Action Threatened Against U.S. Charter Airline
Aug. 21, 1993
BERLIN (AP) _ A German travel company said Friday it will see to the return of about 4,000 German tourists stranded in the United States, and a tourism official demanded action against the U.S. charter airline that canceled their flights home.
American Trans Air of Indianapolis, canceled on Wednesday all flights booked through Hamburg tour operator Marlo Reisen, complaining of unpaid bills.
The league of German travel agencies and the Fun Tours company said they would organize flights for German tourists stranded in Florida and California.
Last month, about 10,000 German tourists were stuck in the United States and other vacation spots after MP Travel Line, a German charter company, filed for bankruptcy.
Otto Schneider, head of the league, said Marlo Riesen lost half its customers when MP Travel folded and should have shut down its business immediately instead of continuing to send tourists abroad.
Schneider also told The Associated Press he wrote the Transport Ministry suggesting action against American Trans Air. He cited German legal precedents requiring carriers to honor return tickets even if a travel agency has not paid for them.
But American Trans Air said earlier in a news release, ''The laws governing foreign-originating air charter operations in the U.S. and in Germany indicate that the responsibility for customers left without transportation is clearly that of the tour operator.''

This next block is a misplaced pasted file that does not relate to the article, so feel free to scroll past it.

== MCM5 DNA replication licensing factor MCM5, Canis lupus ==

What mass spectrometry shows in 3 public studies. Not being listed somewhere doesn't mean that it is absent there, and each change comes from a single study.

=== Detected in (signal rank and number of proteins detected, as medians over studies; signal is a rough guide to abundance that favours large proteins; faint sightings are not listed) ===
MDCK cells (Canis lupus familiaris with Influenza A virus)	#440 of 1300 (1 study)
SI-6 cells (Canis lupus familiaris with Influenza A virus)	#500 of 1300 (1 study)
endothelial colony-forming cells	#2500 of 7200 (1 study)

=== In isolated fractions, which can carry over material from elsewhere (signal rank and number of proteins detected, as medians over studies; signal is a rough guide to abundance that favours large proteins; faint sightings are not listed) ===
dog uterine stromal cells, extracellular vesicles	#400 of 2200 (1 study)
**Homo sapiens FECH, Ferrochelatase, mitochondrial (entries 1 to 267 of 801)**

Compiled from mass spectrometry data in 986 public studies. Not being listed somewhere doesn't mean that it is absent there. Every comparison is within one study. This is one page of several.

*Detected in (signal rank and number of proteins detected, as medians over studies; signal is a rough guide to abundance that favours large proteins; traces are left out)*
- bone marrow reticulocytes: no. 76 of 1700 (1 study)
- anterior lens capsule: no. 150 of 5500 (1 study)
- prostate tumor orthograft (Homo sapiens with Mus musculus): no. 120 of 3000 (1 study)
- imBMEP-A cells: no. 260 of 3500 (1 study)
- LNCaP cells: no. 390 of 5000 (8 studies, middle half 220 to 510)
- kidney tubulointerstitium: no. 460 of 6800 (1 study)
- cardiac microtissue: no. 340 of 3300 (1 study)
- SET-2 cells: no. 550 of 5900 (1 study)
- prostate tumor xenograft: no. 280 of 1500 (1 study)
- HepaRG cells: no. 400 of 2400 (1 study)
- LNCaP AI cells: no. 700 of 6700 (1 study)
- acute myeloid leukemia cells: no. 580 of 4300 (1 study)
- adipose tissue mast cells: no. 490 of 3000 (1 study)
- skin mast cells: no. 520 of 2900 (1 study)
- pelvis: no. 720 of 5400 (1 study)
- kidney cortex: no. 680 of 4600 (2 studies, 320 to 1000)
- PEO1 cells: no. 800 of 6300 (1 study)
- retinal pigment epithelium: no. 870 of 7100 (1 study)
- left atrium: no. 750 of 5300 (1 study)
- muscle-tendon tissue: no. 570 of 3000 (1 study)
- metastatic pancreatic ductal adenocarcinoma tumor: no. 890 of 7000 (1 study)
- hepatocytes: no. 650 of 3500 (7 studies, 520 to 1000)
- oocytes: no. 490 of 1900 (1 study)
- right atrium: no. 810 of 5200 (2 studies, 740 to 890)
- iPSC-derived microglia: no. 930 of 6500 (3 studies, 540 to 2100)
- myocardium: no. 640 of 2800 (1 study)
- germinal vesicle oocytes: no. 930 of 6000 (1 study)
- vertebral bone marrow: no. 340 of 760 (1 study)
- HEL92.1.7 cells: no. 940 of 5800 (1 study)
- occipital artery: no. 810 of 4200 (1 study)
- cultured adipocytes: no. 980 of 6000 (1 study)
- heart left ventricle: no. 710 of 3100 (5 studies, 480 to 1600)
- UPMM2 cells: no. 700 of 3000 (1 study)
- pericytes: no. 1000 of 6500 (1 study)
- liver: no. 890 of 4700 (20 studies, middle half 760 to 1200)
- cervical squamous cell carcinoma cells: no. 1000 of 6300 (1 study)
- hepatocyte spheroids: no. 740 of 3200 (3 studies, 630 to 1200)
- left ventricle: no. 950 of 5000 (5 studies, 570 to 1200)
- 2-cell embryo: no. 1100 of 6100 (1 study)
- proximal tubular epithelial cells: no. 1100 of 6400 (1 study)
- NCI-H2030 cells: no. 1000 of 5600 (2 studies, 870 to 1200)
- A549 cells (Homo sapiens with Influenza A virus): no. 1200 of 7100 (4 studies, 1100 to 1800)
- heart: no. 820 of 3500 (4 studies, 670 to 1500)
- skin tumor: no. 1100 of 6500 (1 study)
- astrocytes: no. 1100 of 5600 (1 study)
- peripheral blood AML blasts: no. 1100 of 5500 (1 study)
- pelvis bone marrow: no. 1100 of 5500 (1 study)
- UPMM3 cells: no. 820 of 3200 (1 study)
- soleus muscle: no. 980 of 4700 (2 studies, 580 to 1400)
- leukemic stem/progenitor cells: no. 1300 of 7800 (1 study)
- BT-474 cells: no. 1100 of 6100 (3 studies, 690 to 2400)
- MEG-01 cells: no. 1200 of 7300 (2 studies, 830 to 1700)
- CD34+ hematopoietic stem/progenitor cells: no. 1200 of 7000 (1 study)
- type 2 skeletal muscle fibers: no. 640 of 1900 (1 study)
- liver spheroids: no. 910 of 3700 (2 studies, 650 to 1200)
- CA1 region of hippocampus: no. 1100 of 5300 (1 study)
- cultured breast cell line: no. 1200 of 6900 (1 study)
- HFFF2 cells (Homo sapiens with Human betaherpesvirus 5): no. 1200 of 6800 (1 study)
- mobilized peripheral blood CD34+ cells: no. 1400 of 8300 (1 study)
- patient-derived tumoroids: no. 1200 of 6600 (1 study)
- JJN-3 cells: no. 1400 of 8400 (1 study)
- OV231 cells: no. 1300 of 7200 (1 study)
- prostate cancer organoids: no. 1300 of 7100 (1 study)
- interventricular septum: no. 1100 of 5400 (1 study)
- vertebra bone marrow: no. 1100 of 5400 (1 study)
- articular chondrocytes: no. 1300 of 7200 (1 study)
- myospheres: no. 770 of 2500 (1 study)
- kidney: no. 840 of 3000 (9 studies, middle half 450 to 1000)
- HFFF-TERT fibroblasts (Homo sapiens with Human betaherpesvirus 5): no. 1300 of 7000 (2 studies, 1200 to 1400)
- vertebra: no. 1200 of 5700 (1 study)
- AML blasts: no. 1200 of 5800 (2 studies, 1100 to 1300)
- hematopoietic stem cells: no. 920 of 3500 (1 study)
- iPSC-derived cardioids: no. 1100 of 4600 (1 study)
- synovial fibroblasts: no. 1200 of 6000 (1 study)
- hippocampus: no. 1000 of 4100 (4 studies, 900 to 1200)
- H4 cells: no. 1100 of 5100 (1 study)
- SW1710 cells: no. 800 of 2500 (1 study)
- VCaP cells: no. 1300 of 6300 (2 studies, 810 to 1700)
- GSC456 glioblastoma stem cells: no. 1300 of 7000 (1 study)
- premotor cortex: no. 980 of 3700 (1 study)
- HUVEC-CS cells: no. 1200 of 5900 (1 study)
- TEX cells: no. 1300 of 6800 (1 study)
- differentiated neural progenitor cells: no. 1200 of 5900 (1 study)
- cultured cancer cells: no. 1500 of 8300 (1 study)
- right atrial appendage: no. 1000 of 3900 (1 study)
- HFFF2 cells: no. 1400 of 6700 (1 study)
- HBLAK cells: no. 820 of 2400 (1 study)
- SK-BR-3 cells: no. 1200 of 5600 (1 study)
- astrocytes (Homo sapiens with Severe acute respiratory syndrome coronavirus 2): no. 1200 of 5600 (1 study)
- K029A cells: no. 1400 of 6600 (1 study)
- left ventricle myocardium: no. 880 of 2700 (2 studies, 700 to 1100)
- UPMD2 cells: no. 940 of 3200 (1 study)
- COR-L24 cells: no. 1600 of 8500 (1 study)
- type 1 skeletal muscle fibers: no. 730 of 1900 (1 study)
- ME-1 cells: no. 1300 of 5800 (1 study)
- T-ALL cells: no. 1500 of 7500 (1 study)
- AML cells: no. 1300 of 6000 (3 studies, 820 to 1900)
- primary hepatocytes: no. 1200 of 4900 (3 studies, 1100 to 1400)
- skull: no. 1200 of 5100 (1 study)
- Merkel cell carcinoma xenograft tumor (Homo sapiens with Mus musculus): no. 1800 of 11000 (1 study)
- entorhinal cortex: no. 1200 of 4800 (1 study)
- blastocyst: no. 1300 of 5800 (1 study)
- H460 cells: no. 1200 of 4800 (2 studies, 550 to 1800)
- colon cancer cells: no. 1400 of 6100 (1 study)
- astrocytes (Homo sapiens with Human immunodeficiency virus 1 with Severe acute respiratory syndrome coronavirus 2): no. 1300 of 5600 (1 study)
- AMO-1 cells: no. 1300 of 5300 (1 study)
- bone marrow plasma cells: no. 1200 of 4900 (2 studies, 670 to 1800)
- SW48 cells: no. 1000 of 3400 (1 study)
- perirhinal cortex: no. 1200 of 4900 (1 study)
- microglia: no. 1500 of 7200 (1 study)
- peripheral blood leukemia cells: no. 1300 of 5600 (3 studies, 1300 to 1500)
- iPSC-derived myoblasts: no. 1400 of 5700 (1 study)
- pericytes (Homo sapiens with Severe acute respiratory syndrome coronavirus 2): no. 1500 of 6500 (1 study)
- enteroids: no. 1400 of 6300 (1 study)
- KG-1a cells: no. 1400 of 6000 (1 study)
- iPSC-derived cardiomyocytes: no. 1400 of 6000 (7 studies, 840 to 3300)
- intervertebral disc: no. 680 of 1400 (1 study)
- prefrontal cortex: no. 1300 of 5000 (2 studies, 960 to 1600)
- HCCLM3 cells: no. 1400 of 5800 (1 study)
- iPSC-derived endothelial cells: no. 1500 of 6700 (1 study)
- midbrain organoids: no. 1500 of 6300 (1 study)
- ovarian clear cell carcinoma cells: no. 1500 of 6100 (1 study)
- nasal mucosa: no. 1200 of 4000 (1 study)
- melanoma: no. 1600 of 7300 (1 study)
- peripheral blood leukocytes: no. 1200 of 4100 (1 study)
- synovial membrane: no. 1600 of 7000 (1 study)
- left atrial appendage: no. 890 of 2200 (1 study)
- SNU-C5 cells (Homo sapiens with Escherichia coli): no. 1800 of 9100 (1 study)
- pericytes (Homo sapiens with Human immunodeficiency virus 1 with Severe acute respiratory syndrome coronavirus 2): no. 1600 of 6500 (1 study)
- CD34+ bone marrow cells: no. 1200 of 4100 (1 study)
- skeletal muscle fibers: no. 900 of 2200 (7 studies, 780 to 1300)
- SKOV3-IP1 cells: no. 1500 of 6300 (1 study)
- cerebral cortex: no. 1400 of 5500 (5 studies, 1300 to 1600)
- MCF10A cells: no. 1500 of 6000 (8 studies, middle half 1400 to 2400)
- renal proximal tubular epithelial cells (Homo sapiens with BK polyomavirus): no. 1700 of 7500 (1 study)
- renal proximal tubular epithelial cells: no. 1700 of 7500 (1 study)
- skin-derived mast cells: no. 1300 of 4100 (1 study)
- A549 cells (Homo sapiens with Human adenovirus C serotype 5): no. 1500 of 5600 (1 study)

Fun Tours spokeswoman Susanne Apfelstaedt said the travelers would be flown home without having to buy new tickets, though the travel agencies would later have to work out who will pay.
Mary Cochran, spokeswoman for American Trans Air, said in Indianapolis on Wednesday that the charter flew 19 flights that went unpaid before discontinuing the others. She said American Trans Air notified Marlo Reisen Tuesday it was canceling the remaining flights.
''It just reached a point that it became obvious that they were not going to pay us, and we were not going to be able to absorb the cost of the flights,'' Cochran said.